Research paper: Comparative Life Cycle Assessment of tidal stream turbine blades
Stuart R. J. Walker, Philipp R. Thies, Lars Johanning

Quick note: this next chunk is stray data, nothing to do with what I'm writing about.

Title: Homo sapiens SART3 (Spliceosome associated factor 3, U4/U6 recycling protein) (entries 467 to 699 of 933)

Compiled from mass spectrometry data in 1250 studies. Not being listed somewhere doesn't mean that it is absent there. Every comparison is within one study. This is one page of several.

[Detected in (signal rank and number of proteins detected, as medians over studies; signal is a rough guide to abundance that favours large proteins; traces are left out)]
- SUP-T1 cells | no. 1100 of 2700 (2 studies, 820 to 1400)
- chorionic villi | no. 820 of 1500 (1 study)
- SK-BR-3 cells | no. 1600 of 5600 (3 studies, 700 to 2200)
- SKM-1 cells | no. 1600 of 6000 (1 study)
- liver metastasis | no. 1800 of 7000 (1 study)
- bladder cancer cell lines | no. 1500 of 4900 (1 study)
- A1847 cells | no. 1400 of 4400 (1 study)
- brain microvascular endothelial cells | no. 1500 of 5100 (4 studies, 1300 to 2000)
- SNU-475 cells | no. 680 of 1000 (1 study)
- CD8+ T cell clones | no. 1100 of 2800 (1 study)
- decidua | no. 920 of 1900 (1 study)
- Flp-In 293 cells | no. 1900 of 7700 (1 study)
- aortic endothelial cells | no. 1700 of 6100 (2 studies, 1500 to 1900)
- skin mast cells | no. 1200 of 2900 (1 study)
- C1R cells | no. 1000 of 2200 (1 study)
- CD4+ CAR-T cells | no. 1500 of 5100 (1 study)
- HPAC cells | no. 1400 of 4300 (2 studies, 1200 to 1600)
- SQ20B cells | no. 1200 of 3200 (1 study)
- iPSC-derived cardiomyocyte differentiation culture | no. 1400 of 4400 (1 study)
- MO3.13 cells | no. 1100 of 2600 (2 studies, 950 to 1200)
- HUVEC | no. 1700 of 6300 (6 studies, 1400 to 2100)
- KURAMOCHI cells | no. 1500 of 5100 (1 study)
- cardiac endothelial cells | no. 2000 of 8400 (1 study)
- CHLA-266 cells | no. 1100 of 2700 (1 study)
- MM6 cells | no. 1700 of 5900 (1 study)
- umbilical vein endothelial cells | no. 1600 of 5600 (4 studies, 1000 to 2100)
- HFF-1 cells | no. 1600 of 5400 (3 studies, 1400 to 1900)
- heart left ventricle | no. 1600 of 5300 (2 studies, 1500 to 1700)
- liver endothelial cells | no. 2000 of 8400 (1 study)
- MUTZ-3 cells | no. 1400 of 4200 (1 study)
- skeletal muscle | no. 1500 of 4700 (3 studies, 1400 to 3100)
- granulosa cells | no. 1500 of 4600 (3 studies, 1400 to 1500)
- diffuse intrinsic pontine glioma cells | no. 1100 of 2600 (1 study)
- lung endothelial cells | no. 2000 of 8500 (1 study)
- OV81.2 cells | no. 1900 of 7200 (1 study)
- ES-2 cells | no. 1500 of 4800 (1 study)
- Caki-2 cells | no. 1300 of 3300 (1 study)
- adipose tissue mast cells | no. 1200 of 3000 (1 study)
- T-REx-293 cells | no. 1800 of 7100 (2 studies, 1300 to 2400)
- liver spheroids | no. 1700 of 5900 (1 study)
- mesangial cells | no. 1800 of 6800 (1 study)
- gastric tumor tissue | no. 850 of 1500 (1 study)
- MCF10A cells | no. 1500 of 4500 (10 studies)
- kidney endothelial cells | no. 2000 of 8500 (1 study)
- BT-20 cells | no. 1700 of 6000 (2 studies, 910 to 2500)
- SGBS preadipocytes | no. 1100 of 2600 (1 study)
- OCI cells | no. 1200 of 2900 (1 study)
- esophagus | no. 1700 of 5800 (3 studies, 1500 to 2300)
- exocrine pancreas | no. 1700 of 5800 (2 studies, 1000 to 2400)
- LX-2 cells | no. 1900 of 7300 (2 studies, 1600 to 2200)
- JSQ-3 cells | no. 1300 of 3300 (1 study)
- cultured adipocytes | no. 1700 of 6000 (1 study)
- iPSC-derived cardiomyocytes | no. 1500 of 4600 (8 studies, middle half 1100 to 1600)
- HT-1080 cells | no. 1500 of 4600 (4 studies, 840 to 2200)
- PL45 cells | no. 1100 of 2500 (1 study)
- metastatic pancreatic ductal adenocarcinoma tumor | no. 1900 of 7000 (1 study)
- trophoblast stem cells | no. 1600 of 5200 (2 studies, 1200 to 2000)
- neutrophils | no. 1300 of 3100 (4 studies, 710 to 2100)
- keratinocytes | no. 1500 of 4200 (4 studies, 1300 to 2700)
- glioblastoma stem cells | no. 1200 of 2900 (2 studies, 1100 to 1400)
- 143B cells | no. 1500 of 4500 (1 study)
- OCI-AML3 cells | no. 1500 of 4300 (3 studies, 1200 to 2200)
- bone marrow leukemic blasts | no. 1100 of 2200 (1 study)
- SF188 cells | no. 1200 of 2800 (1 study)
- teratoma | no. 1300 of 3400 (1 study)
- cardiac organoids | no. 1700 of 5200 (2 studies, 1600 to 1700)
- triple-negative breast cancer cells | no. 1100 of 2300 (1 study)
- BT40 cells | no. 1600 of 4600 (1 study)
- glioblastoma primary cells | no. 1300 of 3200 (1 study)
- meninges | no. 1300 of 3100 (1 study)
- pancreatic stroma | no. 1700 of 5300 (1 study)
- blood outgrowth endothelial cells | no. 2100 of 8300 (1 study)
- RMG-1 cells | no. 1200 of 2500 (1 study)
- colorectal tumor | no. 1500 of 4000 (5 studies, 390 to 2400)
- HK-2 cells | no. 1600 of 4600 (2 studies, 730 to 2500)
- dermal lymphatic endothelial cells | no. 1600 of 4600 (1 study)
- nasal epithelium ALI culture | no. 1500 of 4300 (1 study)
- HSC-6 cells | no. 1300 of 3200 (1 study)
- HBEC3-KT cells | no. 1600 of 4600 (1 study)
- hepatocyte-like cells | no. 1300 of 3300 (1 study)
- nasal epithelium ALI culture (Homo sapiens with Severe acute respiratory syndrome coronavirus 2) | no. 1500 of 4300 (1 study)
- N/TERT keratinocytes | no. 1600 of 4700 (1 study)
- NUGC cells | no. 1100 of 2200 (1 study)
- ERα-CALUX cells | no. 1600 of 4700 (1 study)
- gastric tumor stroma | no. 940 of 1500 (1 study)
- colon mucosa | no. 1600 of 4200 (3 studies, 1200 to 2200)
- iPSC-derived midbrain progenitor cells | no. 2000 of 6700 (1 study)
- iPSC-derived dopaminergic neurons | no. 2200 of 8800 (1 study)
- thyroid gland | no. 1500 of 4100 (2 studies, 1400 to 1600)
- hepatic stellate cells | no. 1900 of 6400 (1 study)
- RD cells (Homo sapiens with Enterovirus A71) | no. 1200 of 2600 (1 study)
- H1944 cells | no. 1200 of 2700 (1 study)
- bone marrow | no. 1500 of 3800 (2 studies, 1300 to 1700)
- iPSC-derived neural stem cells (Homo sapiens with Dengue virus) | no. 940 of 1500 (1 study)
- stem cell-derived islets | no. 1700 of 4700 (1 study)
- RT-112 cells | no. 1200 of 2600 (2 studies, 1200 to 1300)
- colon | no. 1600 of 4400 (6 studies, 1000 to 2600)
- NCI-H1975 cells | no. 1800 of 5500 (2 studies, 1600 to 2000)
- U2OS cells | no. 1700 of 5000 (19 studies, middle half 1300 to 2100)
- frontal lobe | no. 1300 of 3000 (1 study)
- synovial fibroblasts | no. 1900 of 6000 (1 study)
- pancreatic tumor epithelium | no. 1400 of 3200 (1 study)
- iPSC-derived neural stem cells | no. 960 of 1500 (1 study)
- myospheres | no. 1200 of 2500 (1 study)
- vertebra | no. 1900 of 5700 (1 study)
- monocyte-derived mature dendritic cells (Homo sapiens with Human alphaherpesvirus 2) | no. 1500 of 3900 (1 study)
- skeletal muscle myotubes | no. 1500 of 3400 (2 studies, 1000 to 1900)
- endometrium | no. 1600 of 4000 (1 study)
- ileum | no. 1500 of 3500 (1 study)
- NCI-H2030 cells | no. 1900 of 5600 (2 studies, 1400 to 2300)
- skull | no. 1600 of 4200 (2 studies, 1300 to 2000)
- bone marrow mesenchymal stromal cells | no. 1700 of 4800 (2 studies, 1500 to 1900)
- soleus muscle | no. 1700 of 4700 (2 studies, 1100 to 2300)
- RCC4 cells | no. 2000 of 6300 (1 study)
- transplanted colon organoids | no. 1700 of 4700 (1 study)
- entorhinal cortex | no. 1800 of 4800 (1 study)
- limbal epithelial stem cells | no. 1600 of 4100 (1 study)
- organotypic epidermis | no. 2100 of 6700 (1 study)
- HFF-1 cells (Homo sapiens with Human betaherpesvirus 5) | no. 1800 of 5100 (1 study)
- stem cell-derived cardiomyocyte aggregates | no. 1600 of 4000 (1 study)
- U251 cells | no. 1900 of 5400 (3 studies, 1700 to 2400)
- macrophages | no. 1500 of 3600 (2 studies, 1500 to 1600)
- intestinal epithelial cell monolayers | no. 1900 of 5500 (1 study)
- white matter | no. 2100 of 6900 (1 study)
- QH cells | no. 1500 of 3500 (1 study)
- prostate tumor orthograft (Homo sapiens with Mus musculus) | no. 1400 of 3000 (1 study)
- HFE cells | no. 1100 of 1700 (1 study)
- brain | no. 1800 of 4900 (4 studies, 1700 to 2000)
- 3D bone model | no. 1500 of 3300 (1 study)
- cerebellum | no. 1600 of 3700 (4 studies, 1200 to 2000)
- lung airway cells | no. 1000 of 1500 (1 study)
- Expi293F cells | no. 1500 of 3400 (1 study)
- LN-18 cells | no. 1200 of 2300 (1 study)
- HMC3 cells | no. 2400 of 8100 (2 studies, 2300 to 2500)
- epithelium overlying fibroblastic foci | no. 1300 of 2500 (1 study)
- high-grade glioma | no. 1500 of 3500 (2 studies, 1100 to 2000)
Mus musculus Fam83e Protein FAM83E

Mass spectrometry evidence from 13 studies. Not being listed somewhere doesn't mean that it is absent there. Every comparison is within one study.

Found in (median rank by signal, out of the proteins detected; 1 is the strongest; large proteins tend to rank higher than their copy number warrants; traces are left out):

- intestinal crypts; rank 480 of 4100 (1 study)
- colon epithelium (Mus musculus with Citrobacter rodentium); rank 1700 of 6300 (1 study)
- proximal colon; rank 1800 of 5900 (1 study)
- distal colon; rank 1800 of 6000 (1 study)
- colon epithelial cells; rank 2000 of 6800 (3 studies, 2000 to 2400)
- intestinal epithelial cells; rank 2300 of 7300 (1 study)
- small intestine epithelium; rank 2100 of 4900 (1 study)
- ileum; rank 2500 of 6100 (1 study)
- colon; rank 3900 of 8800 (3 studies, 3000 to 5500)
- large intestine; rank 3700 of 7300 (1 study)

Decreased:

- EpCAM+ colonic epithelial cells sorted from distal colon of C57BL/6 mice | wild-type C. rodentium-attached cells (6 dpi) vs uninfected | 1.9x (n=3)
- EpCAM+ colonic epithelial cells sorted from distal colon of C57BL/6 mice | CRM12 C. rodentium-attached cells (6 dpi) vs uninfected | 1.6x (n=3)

Renewable energy allows electricity generation with lower environmental and resource impact than generation from fossil fuels. However, the manufacture, use and ultimate disposal of the equipment used to capture renewable energy has an environmental impact. This impact should be minimised. Most tidal turbine blades are currently manufactured from glass or carbon fibre reinforced polymers. Such blades cannot be recycled at the end of their life, and are disposed of in landfill or by incineration. As the tidal energy industry grows, the volume of non-recyclable waste is a potential problem. Here we consider the environmental impact of ten combinations of material and disposal method for tidal stream turbine blades, including recyclable options. Our findings suggest that: * Glass fibre blades have greenhouse gas emissions of around 15,500 kgCO2e for the scope considered, and a significant environmental impact in all impact categories. * Steel blades are heavy and have greater material and manufacturing greenhouse gas emissions than glass fibre blades, but these are partly offset by recycling. * Carbon fibre blades have the greatest impact of the cases considered in greenhouse gas, human toxicity, and marine toxicity. The impact is particularly large when disposed of in landfill. * Composite materials using flax fibre and recyclable resin may have lower impact (26% lower greenhouse gas emissions than glass fibre), provided they are treated correctly after use. These materials may also offer the potential for lower cost blades in future.